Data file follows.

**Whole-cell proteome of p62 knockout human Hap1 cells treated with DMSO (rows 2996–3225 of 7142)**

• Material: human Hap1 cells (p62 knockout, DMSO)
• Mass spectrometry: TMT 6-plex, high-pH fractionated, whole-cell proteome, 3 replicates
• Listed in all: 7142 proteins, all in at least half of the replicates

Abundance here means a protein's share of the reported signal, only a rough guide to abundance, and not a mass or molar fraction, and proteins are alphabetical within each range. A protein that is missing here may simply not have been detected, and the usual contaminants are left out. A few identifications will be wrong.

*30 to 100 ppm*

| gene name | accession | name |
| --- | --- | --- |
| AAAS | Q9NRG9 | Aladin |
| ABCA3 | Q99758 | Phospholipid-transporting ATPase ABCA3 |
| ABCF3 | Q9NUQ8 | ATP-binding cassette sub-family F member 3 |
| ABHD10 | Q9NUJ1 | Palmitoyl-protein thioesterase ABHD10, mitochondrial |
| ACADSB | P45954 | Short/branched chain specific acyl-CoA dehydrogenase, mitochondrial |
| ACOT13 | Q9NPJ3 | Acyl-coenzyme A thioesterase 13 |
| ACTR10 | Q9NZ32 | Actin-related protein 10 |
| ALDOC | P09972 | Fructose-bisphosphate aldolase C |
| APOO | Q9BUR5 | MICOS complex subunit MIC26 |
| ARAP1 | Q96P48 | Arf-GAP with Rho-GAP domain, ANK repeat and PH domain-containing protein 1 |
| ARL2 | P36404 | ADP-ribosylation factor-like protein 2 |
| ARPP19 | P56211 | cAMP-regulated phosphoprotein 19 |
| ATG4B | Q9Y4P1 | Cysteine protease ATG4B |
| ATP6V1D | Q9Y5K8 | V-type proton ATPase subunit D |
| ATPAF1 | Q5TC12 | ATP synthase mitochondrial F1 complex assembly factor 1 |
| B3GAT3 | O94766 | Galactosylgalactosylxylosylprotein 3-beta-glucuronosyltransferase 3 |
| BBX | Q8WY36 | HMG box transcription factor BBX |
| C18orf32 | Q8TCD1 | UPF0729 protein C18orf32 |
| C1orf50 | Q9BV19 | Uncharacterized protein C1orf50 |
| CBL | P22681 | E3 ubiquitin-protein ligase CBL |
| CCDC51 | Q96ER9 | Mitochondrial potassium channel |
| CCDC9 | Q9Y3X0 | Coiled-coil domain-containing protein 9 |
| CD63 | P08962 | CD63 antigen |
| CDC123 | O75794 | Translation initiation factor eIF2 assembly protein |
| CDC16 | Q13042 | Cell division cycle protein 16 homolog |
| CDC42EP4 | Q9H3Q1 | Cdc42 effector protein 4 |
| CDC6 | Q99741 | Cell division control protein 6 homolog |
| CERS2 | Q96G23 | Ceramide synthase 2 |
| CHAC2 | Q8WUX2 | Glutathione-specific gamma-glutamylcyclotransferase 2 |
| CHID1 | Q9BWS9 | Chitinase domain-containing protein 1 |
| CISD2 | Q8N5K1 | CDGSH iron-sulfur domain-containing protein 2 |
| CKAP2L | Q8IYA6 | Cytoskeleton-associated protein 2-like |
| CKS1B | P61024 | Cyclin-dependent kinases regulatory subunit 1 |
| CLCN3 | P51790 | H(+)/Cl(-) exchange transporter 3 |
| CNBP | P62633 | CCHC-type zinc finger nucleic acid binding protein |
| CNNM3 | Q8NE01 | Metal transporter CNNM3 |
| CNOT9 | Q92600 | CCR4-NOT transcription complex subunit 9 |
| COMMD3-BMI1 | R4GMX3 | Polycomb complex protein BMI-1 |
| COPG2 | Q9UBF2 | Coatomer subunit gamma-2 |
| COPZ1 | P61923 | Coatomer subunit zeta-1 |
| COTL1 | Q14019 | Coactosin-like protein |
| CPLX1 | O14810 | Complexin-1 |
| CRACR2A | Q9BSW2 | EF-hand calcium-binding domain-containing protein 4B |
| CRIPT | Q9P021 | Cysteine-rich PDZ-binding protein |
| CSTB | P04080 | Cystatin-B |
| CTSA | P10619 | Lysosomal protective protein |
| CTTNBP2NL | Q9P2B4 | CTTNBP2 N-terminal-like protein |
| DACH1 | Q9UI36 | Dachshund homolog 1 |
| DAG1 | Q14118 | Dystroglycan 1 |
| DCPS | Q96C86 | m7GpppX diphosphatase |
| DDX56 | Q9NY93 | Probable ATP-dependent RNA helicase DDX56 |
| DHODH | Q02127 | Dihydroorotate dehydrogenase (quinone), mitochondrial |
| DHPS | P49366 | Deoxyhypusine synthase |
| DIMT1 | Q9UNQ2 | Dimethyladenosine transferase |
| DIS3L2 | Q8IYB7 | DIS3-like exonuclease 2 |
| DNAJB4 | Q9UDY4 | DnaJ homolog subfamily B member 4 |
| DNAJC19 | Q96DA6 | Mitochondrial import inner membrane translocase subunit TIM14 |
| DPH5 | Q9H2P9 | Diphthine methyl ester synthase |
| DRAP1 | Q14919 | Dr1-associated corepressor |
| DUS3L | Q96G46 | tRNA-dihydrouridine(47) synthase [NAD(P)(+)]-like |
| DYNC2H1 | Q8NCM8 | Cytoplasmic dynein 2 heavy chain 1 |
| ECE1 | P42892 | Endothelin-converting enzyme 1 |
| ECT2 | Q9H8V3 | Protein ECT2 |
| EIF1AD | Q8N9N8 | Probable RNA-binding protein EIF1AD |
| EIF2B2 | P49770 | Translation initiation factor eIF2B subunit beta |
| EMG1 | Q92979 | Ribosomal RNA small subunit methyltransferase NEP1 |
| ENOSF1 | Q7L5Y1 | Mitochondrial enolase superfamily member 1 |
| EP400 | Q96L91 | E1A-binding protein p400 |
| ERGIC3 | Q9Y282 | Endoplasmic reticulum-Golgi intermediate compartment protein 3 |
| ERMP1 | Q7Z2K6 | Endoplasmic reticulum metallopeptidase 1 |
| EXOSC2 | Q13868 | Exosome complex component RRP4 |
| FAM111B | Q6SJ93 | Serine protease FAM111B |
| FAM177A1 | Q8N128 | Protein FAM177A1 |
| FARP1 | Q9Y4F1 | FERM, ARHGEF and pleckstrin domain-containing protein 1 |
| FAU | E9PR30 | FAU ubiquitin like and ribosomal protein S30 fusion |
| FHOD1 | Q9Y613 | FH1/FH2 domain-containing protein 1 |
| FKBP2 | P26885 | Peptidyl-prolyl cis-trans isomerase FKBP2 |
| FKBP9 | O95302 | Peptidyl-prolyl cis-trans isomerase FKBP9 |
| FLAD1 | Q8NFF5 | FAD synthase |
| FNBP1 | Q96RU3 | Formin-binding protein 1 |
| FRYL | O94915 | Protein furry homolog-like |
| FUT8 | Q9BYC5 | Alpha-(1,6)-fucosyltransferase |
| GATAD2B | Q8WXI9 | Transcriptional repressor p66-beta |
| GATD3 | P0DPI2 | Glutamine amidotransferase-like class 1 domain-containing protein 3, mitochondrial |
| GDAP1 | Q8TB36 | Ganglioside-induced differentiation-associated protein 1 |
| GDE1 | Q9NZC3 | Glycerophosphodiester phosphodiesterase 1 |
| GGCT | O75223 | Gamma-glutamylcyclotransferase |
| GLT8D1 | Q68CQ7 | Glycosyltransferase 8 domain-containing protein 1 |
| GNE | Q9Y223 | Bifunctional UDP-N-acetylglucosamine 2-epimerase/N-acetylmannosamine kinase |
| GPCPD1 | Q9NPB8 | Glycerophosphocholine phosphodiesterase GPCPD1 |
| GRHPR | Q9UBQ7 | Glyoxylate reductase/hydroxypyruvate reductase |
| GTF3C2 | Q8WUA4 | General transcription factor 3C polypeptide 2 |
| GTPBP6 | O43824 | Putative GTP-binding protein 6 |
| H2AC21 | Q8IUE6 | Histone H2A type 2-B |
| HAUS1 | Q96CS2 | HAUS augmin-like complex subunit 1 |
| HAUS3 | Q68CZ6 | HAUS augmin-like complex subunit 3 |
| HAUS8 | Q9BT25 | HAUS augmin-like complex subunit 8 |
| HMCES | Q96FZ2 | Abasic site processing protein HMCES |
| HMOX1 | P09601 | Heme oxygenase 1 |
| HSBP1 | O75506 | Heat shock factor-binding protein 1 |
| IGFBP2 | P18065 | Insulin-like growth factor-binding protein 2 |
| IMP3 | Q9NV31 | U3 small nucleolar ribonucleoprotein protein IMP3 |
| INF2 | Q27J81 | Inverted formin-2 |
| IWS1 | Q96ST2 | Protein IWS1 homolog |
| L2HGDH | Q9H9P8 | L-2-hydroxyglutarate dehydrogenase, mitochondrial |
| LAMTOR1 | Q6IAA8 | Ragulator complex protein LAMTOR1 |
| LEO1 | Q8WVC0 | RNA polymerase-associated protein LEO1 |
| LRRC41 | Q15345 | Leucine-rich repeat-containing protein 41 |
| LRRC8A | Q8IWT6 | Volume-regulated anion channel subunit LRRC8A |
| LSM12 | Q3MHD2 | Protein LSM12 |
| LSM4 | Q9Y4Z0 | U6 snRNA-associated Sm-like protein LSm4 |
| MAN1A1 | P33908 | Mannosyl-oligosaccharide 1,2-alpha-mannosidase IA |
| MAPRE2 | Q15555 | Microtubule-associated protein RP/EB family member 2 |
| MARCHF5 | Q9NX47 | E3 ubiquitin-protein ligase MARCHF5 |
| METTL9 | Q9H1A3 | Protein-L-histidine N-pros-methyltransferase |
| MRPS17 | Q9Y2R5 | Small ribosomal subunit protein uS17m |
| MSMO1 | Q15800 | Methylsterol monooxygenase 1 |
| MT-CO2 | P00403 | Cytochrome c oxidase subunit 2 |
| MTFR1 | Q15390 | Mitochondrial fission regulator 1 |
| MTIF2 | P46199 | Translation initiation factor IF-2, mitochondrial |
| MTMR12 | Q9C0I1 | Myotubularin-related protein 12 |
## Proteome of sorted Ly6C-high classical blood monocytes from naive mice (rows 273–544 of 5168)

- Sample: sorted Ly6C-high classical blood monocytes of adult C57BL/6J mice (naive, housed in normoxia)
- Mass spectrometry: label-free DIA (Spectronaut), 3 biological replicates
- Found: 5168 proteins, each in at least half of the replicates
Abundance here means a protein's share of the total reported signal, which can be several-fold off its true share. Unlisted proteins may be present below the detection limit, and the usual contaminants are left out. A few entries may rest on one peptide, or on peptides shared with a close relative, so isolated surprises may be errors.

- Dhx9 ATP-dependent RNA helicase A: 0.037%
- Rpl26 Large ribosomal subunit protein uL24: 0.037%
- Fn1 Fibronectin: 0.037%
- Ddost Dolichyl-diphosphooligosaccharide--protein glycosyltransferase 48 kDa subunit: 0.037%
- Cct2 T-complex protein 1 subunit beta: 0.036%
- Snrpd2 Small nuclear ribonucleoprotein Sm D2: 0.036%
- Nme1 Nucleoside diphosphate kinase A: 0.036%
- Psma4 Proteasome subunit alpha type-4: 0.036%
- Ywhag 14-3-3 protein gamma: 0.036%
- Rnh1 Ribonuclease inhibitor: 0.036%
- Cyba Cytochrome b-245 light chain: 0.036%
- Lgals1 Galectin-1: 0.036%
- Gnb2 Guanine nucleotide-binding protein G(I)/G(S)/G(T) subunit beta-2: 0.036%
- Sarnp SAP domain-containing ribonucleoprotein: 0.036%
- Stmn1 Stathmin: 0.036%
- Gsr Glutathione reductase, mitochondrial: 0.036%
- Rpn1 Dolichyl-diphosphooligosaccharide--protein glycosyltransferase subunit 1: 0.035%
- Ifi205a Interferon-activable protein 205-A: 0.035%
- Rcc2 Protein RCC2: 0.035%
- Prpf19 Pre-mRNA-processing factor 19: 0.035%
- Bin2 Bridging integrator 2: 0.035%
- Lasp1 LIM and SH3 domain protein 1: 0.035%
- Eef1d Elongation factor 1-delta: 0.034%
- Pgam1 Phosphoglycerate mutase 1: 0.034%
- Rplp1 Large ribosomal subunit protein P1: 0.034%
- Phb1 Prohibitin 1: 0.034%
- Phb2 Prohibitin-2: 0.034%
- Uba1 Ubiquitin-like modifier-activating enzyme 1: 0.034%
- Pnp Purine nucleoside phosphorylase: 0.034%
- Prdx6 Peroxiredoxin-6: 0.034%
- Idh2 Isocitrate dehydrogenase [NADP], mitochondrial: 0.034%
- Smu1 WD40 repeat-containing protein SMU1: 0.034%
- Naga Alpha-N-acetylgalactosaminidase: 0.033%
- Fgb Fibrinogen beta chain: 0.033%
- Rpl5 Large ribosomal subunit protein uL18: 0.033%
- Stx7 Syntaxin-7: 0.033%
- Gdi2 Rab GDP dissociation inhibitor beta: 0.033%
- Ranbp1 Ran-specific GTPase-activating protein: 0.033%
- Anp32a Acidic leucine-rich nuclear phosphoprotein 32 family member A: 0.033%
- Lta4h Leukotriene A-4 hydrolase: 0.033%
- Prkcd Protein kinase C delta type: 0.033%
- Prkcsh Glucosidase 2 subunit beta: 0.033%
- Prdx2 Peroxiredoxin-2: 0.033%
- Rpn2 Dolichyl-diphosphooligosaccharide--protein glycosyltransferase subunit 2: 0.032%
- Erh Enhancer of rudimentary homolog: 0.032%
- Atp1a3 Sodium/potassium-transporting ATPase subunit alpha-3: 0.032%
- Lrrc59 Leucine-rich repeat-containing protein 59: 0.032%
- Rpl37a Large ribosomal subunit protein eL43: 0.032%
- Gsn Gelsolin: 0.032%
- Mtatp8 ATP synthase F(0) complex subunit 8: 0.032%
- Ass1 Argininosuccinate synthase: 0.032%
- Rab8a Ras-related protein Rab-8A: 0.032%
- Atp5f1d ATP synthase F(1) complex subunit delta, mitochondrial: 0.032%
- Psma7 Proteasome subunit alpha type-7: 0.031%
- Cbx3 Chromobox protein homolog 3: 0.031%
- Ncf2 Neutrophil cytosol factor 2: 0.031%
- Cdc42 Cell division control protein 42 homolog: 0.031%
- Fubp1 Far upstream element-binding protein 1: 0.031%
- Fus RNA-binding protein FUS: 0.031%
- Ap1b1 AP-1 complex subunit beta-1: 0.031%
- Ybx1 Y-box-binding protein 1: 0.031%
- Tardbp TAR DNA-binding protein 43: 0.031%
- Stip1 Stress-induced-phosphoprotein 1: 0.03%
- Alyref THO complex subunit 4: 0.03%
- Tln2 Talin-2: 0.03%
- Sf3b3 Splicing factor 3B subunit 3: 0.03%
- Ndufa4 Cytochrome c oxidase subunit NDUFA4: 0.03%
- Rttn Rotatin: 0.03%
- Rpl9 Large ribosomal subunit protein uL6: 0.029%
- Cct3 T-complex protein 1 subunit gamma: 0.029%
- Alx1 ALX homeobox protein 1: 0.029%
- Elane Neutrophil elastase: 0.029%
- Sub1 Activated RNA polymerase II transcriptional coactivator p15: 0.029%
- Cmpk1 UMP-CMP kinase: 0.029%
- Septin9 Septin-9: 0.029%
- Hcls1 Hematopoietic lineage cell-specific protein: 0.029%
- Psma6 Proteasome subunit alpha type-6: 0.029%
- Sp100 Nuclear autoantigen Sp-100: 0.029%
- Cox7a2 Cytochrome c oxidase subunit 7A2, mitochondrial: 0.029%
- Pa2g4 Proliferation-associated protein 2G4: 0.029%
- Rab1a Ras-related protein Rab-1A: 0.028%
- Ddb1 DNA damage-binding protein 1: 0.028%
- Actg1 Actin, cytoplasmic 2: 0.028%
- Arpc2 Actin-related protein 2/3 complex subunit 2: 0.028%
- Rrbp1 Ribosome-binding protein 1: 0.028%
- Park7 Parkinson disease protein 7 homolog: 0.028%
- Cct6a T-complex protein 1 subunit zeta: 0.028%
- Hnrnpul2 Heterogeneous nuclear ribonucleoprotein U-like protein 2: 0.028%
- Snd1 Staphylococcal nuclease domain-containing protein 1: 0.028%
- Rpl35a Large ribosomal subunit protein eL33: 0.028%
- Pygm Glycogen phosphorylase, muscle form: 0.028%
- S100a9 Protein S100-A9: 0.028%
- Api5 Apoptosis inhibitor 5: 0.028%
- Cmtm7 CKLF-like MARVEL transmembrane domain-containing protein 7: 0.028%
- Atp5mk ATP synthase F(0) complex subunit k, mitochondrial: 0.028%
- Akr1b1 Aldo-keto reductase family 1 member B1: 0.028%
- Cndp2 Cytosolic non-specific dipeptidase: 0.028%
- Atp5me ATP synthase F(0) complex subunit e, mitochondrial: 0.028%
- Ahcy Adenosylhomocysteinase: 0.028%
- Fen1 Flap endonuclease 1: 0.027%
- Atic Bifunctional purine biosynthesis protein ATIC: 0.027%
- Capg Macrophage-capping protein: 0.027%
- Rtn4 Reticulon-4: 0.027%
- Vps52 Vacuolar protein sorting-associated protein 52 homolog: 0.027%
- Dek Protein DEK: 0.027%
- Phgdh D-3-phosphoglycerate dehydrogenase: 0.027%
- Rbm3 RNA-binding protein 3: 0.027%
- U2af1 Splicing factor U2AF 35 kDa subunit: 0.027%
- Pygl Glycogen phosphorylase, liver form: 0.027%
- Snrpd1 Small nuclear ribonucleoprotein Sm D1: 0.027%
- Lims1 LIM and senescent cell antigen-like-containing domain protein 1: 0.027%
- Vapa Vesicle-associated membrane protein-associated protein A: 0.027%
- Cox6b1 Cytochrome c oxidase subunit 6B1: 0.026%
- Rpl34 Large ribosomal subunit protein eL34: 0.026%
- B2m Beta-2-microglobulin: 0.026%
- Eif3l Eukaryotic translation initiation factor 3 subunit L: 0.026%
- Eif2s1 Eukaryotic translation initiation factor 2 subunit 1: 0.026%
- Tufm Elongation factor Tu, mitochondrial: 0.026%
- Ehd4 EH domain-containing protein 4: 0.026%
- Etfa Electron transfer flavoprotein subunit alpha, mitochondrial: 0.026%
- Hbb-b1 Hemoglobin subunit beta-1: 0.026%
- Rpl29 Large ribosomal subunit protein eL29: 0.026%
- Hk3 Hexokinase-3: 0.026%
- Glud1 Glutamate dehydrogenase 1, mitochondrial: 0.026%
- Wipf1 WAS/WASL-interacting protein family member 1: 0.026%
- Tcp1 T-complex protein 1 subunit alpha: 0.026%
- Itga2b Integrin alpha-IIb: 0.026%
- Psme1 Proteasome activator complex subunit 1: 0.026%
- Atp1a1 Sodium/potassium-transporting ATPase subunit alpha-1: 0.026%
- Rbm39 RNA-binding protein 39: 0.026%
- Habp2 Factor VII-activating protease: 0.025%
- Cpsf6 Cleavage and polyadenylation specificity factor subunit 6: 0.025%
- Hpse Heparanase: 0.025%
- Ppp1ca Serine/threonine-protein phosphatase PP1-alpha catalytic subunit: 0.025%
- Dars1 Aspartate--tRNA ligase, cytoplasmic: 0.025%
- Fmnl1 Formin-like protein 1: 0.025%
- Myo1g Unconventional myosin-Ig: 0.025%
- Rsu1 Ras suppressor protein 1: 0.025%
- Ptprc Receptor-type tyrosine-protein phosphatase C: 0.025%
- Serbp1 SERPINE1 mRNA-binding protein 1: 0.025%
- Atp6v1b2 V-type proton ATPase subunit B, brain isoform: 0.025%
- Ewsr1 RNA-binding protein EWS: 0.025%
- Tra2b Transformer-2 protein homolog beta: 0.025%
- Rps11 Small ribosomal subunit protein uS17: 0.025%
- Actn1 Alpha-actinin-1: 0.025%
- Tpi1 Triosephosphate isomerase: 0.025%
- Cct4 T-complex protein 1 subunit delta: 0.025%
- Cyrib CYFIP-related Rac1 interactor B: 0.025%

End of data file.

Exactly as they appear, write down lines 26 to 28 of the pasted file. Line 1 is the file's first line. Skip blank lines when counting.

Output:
| C18orf32 | Q8TCD1 | UPF0729 protein C18orf32 |
| C1orf50 | Q9BV19 | Uncharacterized protein C1orf50 |
| CBL | P22681 | E3 ubiquitin-protein ligase CBL |